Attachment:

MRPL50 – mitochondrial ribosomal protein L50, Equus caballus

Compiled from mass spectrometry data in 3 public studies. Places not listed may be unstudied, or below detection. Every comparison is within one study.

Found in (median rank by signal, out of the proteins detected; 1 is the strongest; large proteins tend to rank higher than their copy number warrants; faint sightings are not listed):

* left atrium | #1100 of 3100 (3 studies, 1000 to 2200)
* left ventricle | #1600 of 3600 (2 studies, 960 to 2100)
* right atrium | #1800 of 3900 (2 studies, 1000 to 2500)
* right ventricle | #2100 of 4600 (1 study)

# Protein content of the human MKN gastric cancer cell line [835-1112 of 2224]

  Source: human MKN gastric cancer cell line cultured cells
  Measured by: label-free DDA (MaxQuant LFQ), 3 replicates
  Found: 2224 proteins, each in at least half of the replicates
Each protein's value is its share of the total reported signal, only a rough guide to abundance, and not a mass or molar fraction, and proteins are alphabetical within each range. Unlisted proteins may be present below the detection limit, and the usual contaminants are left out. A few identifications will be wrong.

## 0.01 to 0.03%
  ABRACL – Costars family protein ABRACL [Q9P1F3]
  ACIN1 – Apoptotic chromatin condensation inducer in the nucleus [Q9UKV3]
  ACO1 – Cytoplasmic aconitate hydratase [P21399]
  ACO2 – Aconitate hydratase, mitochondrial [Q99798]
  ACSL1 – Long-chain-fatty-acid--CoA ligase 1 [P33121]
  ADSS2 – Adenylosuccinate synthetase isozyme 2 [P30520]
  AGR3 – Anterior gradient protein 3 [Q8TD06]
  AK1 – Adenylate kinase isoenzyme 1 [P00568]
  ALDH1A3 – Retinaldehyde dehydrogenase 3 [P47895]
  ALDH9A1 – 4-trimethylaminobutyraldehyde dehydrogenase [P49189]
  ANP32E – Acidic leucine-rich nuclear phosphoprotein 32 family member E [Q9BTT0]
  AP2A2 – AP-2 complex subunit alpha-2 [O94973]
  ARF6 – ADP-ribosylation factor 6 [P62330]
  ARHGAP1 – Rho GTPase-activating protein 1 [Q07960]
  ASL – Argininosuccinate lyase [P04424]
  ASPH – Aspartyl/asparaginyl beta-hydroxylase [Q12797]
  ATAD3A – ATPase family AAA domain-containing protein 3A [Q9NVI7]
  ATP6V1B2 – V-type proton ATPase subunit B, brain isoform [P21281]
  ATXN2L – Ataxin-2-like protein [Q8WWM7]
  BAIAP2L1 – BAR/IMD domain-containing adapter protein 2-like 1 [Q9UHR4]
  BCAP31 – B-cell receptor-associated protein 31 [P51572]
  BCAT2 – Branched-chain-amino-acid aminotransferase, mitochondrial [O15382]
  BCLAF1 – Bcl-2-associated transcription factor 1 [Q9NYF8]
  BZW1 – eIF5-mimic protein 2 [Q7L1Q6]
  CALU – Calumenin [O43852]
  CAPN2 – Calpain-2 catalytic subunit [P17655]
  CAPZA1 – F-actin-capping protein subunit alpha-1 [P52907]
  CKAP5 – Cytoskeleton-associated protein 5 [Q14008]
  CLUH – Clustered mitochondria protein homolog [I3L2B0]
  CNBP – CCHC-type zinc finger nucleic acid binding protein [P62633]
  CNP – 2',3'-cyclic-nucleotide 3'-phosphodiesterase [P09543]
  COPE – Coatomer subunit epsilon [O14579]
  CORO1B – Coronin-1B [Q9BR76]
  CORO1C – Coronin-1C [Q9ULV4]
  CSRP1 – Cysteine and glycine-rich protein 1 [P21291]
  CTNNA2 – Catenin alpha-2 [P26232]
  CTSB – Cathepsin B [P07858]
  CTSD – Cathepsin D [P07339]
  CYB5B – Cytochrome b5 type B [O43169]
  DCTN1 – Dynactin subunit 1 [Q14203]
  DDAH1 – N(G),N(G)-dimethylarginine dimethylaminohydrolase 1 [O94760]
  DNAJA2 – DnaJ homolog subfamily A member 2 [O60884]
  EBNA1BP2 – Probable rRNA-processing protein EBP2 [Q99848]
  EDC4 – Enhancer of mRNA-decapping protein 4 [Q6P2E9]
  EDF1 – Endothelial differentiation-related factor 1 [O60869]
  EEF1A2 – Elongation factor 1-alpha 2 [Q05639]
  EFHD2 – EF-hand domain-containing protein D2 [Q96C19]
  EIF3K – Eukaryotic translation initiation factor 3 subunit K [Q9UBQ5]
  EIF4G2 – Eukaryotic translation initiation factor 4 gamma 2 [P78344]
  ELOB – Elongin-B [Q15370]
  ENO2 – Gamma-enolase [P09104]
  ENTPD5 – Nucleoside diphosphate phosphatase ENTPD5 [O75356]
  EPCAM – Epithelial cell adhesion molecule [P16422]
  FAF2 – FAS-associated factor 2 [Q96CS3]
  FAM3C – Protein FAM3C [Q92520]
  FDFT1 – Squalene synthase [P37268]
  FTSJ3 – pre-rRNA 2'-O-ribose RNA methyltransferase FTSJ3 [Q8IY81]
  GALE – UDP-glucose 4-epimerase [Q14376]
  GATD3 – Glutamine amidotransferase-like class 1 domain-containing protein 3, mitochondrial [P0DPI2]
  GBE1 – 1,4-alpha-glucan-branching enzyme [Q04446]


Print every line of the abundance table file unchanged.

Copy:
MRPL50 – mitochondrial ribosomal protein L50, Equus caballus

Compiled from mass spectrometry data in 3 public studies. Places not listed may be unstudied, or below detection. Every comparison is within one study.

Found in (median rank by signal, out of the proteins detected; 1 is the strongest; large proteins tend to rank higher than their copy number warrants; faint sightings are not listed):

* left atrium | #1100 of 3100 (3 studies, 1000 to 2200)
* left ventricle | #1600 of 3600 (2 studies, 960 to 2100)
* right atrium | #1800 of 3900 (2 studies, 1000 to 2500)
* right ventricle | #2100 of 4600 (1 study)

# Protein content of the human MKN gastric cancer cell line [835-1112 of 2224]

  Source: human MKN gastric cancer cell line cultured cells
  Measured by: label-free DDA (MaxQuant LFQ), 3 replicates
  Found: 2224 proteins, each in at least half of the replicates
Each protein's value is its share of the total reported signal, only a rough guide to abundance, and not a mass or molar fraction, and proteins are alphabetical within each range. Unlisted proteins may be present below the detection limit, and the usual contaminants are left out. A few identifications will be wrong.

## 0.01 to 0.03%
  ABRACL – Costars family protein ABRACL [Q9P1F3]
  ACIN1 – Apoptotic chromatin condensation inducer in the nucleus [Q9UKV3]
  ACO1 – Cytoplasmic aconitate hydratase [P21399]
  ACO2 – Aconitate hydratase, mitochondrial [Q99798]
  ACSL1 – Long-chain-fatty-acid--CoA ligase 1 [P33121]
  ADSS2 – Adenylosuccinate synthetase isozyme 2 [P30520]
  AGR3 – Anterior gradient protein 3 [Q8TD06]
  AK1 – Adenylate kinase isoenzyme 1 [P00568]
  ALDH1A3 – Retinaldehyde dehydrogenase 3 [P47895]
  ALDH9A1 – 4-trimethylaminobutyraldehyde dehydrogenase [P49189]
  ANP32E – Acidic leucine-rich nuclear phosphoprotein 32 family member E [Q9BTT0]
  AP2A2 – AP-2 complex subunit alpha-2 [O94973]
  ARF6 – ADP-ribosylation factor 6 [P62330]
  ARHGAP1 – Rho GTPase-activating protein 1 [Q07960]
  ASL – Argininosuccinate lyase [P04424]
  ASPH – Aspartyl/asparaginyl beta-hydroxylase [Q12797]
  ATAD3A – ATPase family AAA domain-containing protein 3A [Q9NVI7]
  ATP6V1B2 – V-type proton ATPase subunit B, brain isoform [P21281]
  ATXN2L – Ataxin-2-like protein [Q8WWM7]
  BAIAP2L1 – BAR/IMD domain-containing adapter protein 2-like 1 [Q9UHR4]
  BCAP31 – B-cell receptor-associated protein 31 [P51572]
  BCAT2 – Branched-chain-amino-acid aminotransferase, mitochondrial [O15382]
  BCLAF1 – Bcl-2-associated transcription factor 1 [Q9NYF8]
  BZW1 – eIF5-mimic protein 2 [Q7L1Q6]
  CALU – Calumenin [O43852]
  CAPN2 – Calpain-2 catalytic subunit [P17655]
  CAPZA1 – F-actin-capping protein subunit alpha-1 [P52907]
  CKAP5 – Cytoskeleton-associated protein 5 [Q14008]
  CLUH – Clustered mitochondria protein homolog [I3L2B0]
  CNBP – CCHC-type zinc finger nucleic acid binding protein [P62633]
  CNP – 2',3'-cyclic-nucleotide 3'-phosphodiesterase [P09543]
  COPE – Coatomer subunit epsilon [O14579]
  CORO1B – Coronin-1B [Q9BR76]
  CORO1C – Coronin-1C [Q9ULV4]
  CSRP1 – Cysteine and glycine-rich protein 1 [P21291]
  CTNNA2 – Catenin alpha-2 [P26232]
  CTSB – Cathepsin B [P07858]
  CTSD – Cathepsin D [P07339]
  CYB5B – Cytochrome b5 type B [O43169]
  DCTN1 – Dynactin subunit 1 [Q14203]
  DDAH1 – N(G),N(G)-dimethylarginine dimethylaminohydrolase 1 [O94760]
  DNAJA2 – DnaJ homolog subfamily A member 2 [O60884]
  EBNA1BP2 – Probable rRNA-processing protein EBP2 [Q99848]
  EDC4 – Enhancer of mRNA-decapping protein 4 [Q6P2E9]
  EDF1 – Endothelial differentiation-related factor 1 [O60869]
  EEF1A2 – Elongation factor 1-alpha 2 [Q05639]
  EFHD2 – EF-hand domain-containing protein D2 [Q96C19]
  EIF3K – Eukaryotic translation initiation factor 3 subunit K [Q9UBQ5]
  EIF4G2 – Eukaryotic translation initiation factor 4 gamma 2 [P78344]
  ELOB – Elongin-B [Q15370]
  ENO2 – Gamma-enolase [P09104]
  ENTPD5 – Nucleoside diphosphate phosphatase ENTPD5 [O75356]
  EPCAM – Epithelial cell adhesion molecule [P16422]
  FAF2 – FAS-associated factor 2 [Q96CS3]
  FAM3C – Protein FAM3C [Q92520]
  FDFT1 – Squalene synthase [P37268]
  FTSJ3 – pre-rRNA 2'-O-ribose RNA methyltransferase FTSJ3 [Q8IY81]
  GALE – UDP-glucose 4-epimerase [Q14376]
  GATD3 – Glutamine amidotransferase-like class 1 domain-containing protein 3, mitochondrial [P0DPI2]
  GBE1 – 1,4-alpha-glucan-branching enzyme [Q04446]